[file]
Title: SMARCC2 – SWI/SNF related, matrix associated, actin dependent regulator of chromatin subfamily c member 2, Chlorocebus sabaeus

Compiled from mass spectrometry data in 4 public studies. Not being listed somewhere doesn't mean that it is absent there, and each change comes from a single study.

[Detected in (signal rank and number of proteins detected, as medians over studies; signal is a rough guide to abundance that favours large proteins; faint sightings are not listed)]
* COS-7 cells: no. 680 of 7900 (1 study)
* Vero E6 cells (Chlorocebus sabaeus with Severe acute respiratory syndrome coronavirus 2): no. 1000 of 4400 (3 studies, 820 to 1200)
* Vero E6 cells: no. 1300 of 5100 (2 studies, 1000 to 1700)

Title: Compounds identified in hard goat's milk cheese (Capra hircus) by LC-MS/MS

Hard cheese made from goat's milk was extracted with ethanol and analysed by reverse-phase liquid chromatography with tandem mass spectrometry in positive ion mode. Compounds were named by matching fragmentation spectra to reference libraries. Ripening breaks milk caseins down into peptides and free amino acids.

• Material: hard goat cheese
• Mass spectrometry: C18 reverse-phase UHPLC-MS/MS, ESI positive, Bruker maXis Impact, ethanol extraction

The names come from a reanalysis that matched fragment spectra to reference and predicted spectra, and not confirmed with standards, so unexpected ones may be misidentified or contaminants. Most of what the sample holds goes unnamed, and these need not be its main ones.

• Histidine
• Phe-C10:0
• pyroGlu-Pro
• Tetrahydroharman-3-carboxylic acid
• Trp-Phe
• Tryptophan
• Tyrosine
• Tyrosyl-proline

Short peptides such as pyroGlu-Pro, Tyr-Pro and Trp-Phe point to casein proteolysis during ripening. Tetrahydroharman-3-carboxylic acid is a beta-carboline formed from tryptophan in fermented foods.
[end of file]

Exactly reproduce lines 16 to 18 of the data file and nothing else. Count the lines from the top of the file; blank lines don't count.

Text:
• Trp-Phe
• Tryptophan
• Tyrosine